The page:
It took leaving "American Idol" for Simon Cowell to show his softer side.
On Wednesday's season finale - his final appearance on the hit Fox show - Cowell got emotional, warmly thanking his colleagues and fans.
"I just want to thank you from the bottom of my heart for the support, the fun and your sense of humor," he said. "That's what's been the best part."
"It's been a blast," he continued. "Thank you."
The caustic judge was feted in film and in song during the star-studded show, which saw shy paint clerk Lee DeWyze take the "Idol" title.
There was a montage of Cowell's meanest insults ("It sounded like cats jumping off the Empire State Building ... just before they hit the floor") and memorable exchanges with fellow judge Paula Abdul.
She returned to the show to pay respects to the departing judge, saying their work together "brought me immeasurable joy."
"I love all the fun we had together, I love all the laughter we shared together," she said, adding that the show "is not going to be the same without you, but as only I can tell you, it will go on."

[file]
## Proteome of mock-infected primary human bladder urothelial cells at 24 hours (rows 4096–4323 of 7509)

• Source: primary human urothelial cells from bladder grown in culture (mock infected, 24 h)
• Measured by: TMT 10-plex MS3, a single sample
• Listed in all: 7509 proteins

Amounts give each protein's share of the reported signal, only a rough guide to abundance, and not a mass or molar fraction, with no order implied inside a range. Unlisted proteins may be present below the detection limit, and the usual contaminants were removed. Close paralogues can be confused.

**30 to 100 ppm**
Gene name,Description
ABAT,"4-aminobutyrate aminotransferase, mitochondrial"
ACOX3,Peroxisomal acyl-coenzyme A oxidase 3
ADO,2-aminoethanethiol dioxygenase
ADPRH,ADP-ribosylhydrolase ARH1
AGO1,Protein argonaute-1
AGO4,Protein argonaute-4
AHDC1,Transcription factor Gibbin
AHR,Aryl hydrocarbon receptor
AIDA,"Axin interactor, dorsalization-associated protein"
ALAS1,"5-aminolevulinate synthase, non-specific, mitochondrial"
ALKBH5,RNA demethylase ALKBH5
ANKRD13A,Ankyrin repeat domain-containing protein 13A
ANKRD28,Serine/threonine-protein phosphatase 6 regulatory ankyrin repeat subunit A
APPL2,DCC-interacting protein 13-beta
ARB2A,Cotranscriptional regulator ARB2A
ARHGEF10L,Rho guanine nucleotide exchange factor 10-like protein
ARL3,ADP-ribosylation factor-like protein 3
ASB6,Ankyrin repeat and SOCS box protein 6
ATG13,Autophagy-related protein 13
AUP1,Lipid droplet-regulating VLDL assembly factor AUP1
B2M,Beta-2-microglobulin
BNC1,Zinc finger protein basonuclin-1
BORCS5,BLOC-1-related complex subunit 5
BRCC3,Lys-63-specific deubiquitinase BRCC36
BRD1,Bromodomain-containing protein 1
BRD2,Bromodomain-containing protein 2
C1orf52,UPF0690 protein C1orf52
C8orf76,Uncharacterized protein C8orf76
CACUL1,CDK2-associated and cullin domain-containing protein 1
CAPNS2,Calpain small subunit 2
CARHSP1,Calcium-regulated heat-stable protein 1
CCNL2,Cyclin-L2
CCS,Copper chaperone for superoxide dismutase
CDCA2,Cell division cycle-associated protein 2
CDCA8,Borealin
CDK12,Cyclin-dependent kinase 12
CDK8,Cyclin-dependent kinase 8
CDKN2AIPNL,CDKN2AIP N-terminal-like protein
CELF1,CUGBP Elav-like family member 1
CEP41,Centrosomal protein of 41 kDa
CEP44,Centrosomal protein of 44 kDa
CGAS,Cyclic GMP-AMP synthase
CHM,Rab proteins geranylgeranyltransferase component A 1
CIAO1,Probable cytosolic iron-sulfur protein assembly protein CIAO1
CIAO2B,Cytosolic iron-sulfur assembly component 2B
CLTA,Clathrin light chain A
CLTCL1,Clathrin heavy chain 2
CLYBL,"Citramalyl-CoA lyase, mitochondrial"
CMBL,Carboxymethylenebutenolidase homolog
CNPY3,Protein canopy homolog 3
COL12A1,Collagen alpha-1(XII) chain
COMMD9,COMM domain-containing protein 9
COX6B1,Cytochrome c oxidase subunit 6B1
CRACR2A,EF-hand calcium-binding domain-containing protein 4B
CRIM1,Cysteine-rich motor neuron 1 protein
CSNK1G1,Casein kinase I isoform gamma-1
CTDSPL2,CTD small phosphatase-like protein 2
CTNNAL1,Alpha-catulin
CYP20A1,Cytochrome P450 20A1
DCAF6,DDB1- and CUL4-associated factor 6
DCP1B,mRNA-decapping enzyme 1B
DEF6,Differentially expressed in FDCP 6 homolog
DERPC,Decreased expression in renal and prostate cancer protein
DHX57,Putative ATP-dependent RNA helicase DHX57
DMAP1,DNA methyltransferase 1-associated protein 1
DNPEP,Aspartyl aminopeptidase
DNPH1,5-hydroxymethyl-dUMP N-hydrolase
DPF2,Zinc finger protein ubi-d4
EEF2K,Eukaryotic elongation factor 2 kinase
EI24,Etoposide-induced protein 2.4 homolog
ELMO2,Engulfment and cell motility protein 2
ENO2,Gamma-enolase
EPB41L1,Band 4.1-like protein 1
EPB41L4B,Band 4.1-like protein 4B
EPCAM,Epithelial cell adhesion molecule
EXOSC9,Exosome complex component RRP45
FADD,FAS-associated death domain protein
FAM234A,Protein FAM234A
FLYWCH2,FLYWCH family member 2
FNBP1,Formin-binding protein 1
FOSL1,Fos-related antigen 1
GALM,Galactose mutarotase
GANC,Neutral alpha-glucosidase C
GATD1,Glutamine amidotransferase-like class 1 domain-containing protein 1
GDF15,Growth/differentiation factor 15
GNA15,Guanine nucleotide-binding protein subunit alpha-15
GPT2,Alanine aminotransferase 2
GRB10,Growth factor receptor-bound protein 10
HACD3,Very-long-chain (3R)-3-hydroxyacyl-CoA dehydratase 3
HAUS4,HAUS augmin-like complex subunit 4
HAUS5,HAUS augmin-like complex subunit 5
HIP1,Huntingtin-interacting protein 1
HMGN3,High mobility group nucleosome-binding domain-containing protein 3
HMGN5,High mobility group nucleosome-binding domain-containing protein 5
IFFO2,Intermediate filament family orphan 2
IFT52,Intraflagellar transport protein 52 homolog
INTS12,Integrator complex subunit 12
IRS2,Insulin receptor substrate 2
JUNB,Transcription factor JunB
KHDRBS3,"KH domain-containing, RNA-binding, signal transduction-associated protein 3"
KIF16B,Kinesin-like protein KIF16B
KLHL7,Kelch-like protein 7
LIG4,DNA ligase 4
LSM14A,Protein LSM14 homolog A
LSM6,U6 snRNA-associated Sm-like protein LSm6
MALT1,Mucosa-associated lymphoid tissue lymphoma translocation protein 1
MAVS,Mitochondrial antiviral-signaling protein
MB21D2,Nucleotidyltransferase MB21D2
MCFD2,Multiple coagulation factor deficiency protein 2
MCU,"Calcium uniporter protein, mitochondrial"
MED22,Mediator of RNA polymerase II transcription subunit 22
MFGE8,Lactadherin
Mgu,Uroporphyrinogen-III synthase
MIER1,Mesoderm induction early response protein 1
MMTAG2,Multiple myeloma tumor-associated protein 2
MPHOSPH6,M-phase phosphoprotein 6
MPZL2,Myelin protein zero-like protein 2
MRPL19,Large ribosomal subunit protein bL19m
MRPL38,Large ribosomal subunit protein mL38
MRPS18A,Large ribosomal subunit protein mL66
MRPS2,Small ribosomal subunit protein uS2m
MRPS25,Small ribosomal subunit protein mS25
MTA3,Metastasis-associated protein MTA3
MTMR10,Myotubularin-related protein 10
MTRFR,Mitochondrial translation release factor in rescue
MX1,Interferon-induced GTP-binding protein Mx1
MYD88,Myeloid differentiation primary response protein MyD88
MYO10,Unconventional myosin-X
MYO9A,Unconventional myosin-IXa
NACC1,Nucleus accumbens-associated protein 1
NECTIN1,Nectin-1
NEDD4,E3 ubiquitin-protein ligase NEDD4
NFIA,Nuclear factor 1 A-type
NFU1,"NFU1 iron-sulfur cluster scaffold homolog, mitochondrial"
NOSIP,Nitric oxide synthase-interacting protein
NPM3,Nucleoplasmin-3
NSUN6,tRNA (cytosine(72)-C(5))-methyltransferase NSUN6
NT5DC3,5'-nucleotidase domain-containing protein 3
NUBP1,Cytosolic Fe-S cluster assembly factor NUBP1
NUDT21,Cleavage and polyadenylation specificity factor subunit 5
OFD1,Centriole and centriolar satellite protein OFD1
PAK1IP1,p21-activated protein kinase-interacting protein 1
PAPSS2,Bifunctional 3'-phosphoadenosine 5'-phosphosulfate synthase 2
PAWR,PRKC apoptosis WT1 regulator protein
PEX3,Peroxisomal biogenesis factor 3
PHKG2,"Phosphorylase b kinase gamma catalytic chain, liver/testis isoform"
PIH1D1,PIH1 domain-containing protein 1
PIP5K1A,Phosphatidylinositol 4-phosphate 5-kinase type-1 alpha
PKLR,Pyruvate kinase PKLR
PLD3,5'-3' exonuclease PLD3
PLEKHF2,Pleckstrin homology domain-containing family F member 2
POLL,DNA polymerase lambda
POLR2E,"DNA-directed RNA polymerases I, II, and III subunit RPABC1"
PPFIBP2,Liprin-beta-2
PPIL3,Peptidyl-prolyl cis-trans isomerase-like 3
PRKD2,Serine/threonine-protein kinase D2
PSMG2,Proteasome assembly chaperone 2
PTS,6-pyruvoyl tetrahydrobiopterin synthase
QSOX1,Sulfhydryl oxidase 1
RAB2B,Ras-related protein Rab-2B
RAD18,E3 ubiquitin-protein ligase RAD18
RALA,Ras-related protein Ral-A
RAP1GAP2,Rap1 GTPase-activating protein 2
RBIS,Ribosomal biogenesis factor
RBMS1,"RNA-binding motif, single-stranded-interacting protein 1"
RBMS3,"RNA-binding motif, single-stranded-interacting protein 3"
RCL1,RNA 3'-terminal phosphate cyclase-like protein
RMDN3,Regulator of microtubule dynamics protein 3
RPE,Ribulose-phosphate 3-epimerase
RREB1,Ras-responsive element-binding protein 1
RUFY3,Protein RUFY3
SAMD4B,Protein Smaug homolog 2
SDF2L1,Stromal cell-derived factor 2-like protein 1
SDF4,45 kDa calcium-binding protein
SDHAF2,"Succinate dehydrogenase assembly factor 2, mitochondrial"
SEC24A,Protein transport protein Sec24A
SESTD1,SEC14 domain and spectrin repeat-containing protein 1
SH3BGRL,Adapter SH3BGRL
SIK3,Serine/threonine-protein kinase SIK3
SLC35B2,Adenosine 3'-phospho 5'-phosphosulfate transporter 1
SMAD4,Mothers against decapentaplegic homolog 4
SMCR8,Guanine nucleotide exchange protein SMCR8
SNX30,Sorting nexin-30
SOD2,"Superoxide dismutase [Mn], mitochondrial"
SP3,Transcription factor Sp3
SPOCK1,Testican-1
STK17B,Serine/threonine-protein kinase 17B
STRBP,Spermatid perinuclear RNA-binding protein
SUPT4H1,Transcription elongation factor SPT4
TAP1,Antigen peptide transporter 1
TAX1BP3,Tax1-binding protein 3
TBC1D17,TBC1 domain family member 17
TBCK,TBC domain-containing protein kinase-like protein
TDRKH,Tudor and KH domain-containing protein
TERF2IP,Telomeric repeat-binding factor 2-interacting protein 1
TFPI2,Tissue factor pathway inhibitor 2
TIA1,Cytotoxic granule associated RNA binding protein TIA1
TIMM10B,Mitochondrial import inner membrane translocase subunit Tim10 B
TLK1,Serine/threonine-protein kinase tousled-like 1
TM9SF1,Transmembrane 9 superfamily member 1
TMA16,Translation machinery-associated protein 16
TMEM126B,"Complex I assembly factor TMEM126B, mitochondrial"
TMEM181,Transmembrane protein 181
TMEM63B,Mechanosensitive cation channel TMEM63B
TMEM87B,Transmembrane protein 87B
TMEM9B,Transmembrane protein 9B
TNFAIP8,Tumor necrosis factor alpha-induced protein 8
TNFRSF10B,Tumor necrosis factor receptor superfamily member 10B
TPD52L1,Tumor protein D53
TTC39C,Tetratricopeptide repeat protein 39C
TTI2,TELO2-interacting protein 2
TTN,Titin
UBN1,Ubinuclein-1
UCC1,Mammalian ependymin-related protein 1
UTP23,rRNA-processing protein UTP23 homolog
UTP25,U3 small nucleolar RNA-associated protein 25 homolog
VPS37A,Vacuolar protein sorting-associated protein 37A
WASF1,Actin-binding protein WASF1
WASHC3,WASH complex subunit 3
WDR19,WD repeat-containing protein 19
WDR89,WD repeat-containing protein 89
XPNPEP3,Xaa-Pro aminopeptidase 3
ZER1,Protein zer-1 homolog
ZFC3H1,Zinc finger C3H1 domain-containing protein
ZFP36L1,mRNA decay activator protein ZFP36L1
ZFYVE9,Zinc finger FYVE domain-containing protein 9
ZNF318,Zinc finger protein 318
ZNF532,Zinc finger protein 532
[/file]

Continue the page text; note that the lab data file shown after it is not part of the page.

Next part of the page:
Comedian Dane Cook offered a musical tribute, melding Cowell's quips into a song.
"You have the honesty of Abe Lincoln and the charm of the guy who shot him," Cook said.
Cowell was a man of few words as an "American Idol" judge, but they were choice.
Billboard "Idol" Red Carpet Video:
What he said helped turn a singing contest into a pop-culture force that dominates TV, even in its ninth season and with sliding viewership - and whose future is clouded by his departure.
He was so colorful and biting in his criticism that it felt like a bracing slap in the face of the performers, viewers and social convention. Brits such as Cowell may be accustomed to candor but Americans tend to err on the side of cheery positive reinforcement (exhibit A: most utterances by Abdul) and fluff (Randy Jackson's repetitive "Yo!").